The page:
Open Letter to UFC — Strikeforce is MMA Too

In the exciting world of mixed martial arts, the UFC gets most of the media attention. And for the most part, rightfully so. The UFC blew up big after its reality show “The Ultimate Fighter” debuted on Spike TV in 2005 and launched the sport into a multimillion-dollar, pay-per-view and television phenomenon.

Its rapid rise is reminiscent of the WWF (now ‘E’) ascent in 1985 when Hulk Hogan and “Rowdy” Roddy Piper because household names.
But let’s be clear. The UFC is not MMA. Just like Lady Gaga is not Popular Music. She’s huge, but there have been others before and more will come along in 2010. In a smart attempt at branding his company, UFC president Dana White consistently uses UFC and MMA interchangeably.

Good for him . . . but it’s not going to work.

Like a rising tide lifts all ships, the UFC has unwittingly elevated its competition.

In the world of mixed martial arts, San Jose California-based Strikeforce looks like the rising star.

Strikeforce, led by CEO Scott Coker, has emerged as the most exciting MMA promotion in the world.

Just look to its most recent MMA event on Showtime last December.
Widely regarded as one of the best cards of the year, the show featured some high-caliber wrestling, exciting San Shou kickboxing, and dynamic ground-and-pound.

And of course, a classic knockout to end the card.

In the show’s main event, Vietnamese-born San Shou expert Cung Le virtually destroyed Scott Smith with kicks for nearly three rounds. A spinning back-kick put Smith on the ground in the first two minutes. Le would spend the greater part of the rest of the fight taking Smith to the woodshed with movie-style karate kicks. (Le will appear as Marshall Law in the upcoming live action film Tekken). The 37-year-old Le even landed a spinning backfist on Smith’s chin.
Everything looked beautiful for Le, like it was out of a Hollywood script, until Smith, a warrior with a hard head a heart of steel, faked a right hand and then connected with a left hook that sent Le to canvas.

Le got up, only to get clubbed by a right hand that sent Le crashing down face first. A few right hands later and Smith, the 29-year-old from Reno, pulled off an amazing Sportscenter moment.
Smith is known for his comebacks. He stopped Benji Radach in similar fashion last year.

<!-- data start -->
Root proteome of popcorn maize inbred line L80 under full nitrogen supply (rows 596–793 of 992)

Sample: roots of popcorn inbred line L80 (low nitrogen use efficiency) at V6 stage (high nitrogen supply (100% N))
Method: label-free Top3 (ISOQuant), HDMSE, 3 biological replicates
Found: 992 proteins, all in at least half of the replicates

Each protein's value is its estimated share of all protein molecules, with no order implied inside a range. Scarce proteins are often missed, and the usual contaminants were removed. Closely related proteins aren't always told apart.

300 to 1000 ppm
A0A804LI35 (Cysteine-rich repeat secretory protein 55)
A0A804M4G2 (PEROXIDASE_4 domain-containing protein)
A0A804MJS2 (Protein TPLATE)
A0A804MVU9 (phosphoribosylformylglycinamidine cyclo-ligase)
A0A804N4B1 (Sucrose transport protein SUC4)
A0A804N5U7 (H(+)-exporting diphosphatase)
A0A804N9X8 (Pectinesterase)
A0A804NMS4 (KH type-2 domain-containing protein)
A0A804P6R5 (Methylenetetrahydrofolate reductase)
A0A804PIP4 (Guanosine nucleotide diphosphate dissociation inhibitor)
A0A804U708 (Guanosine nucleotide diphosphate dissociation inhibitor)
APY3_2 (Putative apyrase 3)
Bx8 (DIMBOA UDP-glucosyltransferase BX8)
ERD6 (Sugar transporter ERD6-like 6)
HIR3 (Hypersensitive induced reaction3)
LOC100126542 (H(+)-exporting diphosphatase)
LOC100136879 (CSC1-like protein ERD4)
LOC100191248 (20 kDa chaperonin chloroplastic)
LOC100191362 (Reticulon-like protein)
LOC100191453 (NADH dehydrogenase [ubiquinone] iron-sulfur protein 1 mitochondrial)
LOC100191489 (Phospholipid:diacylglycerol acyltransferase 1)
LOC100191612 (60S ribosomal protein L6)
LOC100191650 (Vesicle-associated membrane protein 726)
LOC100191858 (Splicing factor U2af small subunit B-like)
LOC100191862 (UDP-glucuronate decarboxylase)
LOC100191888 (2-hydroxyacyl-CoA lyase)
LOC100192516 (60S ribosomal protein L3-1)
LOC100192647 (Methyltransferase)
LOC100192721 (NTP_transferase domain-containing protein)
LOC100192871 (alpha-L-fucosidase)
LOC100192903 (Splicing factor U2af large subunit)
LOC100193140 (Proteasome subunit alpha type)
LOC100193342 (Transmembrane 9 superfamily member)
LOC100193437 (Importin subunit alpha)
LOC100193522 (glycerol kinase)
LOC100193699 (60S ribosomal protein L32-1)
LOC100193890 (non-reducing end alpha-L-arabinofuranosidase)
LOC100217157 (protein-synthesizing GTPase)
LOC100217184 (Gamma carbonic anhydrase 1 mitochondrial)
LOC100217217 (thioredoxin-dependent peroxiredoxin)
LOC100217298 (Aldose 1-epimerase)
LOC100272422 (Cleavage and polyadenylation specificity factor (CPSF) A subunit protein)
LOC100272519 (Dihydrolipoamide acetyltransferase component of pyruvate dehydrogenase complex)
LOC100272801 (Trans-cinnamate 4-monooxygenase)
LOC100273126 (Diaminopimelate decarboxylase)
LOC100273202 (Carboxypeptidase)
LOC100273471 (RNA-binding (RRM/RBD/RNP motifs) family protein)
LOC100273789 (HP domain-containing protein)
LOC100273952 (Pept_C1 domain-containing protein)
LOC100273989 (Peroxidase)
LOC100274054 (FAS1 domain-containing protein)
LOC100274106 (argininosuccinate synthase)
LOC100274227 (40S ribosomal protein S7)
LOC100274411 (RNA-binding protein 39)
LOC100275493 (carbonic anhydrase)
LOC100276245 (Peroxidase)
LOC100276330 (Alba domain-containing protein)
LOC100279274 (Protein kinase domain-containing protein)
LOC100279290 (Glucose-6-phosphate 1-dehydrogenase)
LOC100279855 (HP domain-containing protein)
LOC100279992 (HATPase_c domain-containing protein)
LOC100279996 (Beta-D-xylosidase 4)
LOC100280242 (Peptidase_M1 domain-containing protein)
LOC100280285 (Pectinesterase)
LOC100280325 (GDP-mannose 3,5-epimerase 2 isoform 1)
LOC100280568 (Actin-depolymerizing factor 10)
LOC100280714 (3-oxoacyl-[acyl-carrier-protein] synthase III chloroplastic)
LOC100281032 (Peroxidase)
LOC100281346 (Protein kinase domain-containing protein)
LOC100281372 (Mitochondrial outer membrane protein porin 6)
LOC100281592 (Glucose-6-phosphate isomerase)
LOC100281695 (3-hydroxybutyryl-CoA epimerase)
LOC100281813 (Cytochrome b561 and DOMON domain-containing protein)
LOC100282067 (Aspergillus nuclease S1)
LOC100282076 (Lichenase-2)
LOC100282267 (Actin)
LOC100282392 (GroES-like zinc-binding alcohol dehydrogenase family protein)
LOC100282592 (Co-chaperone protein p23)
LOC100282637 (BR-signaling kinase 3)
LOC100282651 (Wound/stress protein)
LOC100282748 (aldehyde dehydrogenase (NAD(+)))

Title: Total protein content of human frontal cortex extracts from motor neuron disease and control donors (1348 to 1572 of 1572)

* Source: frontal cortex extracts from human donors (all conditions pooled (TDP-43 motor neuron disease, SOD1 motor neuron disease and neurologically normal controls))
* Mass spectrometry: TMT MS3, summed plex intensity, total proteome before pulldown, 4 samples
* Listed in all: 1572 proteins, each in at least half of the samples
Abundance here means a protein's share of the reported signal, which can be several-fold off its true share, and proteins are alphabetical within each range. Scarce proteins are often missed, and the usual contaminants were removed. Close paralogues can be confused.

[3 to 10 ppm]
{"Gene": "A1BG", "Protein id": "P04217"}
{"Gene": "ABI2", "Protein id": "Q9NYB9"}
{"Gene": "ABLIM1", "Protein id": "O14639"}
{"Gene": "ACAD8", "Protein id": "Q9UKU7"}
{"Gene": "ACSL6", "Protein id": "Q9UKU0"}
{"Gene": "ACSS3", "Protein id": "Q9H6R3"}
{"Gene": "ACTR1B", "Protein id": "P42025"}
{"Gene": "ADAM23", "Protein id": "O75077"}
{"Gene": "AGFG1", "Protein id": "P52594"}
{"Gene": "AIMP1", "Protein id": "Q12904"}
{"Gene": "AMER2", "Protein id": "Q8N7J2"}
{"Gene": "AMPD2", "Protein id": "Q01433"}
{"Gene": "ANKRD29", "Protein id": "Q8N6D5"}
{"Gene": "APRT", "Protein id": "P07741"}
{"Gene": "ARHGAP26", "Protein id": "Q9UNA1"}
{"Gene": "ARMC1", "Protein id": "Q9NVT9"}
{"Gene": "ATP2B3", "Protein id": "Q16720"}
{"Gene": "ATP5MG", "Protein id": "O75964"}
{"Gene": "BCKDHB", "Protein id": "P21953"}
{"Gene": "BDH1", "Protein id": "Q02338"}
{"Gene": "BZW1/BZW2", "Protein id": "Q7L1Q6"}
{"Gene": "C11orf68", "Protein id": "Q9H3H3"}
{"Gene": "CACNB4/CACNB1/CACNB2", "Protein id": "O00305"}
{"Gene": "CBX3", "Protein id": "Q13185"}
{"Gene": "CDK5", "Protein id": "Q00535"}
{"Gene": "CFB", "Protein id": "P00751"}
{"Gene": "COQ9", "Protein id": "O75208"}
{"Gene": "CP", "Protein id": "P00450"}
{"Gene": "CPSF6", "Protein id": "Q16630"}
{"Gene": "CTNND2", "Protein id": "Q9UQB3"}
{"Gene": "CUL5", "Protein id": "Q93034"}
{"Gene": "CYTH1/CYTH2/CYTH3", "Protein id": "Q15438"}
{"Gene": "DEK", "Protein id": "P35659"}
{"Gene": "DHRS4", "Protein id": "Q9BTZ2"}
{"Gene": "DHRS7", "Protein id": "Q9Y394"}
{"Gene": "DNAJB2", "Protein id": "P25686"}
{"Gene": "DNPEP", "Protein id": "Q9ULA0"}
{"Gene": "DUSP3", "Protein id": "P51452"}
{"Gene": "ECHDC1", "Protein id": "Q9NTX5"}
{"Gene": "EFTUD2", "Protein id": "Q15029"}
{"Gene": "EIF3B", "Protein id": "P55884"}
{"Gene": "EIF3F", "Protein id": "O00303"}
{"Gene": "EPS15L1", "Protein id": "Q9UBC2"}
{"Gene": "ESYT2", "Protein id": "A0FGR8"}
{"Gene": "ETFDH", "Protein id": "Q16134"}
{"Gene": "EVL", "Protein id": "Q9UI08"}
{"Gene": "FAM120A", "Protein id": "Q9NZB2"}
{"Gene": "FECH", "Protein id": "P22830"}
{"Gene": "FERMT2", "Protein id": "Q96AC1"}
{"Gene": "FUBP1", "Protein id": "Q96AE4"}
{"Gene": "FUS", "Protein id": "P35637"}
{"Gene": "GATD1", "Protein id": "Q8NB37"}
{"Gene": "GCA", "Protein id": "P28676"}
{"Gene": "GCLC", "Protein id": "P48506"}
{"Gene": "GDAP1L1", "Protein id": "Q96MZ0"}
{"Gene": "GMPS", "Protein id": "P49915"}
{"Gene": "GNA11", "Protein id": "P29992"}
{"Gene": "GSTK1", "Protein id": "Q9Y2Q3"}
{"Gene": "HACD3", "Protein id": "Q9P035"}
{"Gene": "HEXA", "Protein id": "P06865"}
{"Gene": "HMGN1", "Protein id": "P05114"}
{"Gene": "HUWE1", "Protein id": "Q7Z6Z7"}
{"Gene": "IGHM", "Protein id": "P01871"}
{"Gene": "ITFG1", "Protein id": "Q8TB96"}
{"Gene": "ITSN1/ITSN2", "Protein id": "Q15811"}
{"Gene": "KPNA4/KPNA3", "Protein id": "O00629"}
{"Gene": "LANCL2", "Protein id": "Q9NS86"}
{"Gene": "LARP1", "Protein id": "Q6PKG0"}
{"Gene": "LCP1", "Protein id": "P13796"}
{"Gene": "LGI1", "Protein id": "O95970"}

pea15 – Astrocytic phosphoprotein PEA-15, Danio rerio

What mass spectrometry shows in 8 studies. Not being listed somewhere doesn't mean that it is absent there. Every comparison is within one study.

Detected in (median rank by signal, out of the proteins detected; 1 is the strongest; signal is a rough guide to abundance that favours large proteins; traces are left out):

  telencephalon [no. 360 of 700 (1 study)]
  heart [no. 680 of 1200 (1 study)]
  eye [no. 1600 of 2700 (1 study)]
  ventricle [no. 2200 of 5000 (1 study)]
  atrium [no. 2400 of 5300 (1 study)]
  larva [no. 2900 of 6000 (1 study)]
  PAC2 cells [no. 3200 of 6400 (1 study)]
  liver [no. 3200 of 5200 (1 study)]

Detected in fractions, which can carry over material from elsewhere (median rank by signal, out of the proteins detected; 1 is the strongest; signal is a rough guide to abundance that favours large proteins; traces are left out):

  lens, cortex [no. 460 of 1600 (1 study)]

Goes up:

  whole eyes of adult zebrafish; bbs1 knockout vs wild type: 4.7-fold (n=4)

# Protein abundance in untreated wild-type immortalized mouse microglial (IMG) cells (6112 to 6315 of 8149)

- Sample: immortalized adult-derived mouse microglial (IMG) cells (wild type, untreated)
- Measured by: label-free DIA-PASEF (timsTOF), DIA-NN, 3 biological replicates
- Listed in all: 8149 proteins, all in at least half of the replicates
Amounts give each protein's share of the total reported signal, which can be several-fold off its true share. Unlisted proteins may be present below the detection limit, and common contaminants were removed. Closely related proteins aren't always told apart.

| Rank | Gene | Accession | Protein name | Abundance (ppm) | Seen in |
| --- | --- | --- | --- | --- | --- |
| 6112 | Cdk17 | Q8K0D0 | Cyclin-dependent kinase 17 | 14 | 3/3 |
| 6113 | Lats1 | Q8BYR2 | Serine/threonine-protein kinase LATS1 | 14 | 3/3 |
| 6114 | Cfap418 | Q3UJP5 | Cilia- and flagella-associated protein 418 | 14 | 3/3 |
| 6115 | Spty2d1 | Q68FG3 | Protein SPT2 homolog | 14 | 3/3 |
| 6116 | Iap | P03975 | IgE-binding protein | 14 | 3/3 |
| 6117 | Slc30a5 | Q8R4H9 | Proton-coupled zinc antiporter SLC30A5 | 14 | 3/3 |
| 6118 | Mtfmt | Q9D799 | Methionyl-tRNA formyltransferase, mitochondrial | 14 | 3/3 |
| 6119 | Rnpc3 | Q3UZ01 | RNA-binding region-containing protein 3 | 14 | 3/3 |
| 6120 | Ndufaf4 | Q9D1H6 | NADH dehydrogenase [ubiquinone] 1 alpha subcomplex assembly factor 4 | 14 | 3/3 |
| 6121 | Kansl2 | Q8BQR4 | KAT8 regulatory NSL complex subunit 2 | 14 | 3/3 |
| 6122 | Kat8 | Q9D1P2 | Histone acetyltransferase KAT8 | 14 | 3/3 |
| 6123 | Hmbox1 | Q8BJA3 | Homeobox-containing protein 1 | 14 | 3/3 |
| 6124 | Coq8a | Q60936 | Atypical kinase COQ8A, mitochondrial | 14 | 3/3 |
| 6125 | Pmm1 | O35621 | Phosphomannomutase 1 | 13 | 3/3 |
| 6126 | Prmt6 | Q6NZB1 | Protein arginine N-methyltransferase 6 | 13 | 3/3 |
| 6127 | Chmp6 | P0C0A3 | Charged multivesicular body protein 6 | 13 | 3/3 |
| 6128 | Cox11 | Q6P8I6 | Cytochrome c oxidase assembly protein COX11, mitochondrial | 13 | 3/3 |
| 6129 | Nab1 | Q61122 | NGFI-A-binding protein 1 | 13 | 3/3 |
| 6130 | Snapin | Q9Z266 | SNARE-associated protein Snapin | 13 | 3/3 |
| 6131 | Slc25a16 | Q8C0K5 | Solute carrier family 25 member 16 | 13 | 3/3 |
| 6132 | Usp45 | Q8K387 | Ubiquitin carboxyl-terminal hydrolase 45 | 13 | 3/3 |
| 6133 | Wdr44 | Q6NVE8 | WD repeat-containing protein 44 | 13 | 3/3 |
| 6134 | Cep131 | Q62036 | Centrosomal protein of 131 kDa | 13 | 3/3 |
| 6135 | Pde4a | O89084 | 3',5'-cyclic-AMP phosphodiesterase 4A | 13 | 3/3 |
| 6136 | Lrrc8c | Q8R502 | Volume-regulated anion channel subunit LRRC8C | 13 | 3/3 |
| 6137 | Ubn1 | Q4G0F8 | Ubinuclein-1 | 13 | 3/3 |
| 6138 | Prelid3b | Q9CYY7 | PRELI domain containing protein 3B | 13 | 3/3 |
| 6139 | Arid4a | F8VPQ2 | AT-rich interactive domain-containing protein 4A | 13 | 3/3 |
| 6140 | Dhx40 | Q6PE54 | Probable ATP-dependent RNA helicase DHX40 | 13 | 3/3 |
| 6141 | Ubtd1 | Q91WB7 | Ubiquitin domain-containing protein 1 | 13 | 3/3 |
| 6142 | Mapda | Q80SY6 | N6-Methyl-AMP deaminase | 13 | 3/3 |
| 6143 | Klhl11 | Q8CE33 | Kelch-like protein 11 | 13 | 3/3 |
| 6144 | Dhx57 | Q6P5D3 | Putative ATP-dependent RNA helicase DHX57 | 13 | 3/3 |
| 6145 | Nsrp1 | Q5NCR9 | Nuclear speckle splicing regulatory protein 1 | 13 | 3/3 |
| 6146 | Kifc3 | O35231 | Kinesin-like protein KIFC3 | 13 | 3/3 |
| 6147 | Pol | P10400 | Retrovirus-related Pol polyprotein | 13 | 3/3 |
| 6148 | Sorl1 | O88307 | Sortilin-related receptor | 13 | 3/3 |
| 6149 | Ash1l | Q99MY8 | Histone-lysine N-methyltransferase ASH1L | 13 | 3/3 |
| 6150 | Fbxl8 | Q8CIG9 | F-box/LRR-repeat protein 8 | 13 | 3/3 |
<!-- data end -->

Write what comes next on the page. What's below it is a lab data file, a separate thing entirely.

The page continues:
As far as MMA goes, the TKO was as exciting as it gets. Le was minutes away from a decision victory before the underdog reminded everybody why you play game.

Le hadn’t fought in nearly two years, and had been making movies during his hiatus. Smith on the other hand was busy in the cage. He was hungry and in better shape and condition.

Le tired toward the end of the fight, right at the time Smith was warming up.

Earlier in the night Josh Thomson and Gilbert Melendez competed in what may have been the fight of the year. For five, 5-minute rounds, these two young men put on a clinic. Thomson, coming off a broken leg fought like a lion. Melendez was looking to avenge his loss to Thomson in a previous fight and regain the lightweight championship.
The two are friends, and trained together before they made it big. It showed. They know each others’ styles, which made for a dynamic, thrilling contest. Melendez won a unanimous decision, but both fighters gained in stature after the battle.

Strikeforce also has a bright 2010. The company, in its biggest coup and triumph over UFC yet, signed Fedor Emelianenko, regarded as the best heavyweight MMA fighter in the world. The Russian bear, a veteran of Pride Fighting Championship, debuted with Strikeforce, in a fight on CBS, last year.

He destroyed Brett Rogers, who incidentally had broken Emelianenko’s nose with a left jab in the first punch of the fight.

Strikeforce also signed UFC veteran Dan Henderson, regarded as one of the best MMA fighters in the world, who will fight the rising Jake Shields for the middleweight championship later this year. Henderson left UFC last year in contract dispute.

And then there’s Gina Carano and Cris “Cyborg” Santos, the sport’s best female martial artists. The two threw it down on Showtime last year in one of the most popular fights in cable history. Santos won, and the two are likely headed for a rematch in 2010.

Strikeforce has even signed former NFL star Herschel Walker and TNA wrestler Bobby Lashley to contracts. Lashley, a gigantic mass of muscle, is a former college wrestling star. And even though his best football days are behind him, Walker is ready to try out his athletic ability in the cage.

In other words, UFC, despite its boasts and chest-thumping is not the only choice for MMA.

Not by a long shot.

Like the old fable the Tortoise and the Hare, Strikeforce may prove that even in the world of mixed martial arts promotions, boasting is never good, and slow and steady still wins the race.

Just like in the cage, competition in MMA is good for the sport — and great for the fans.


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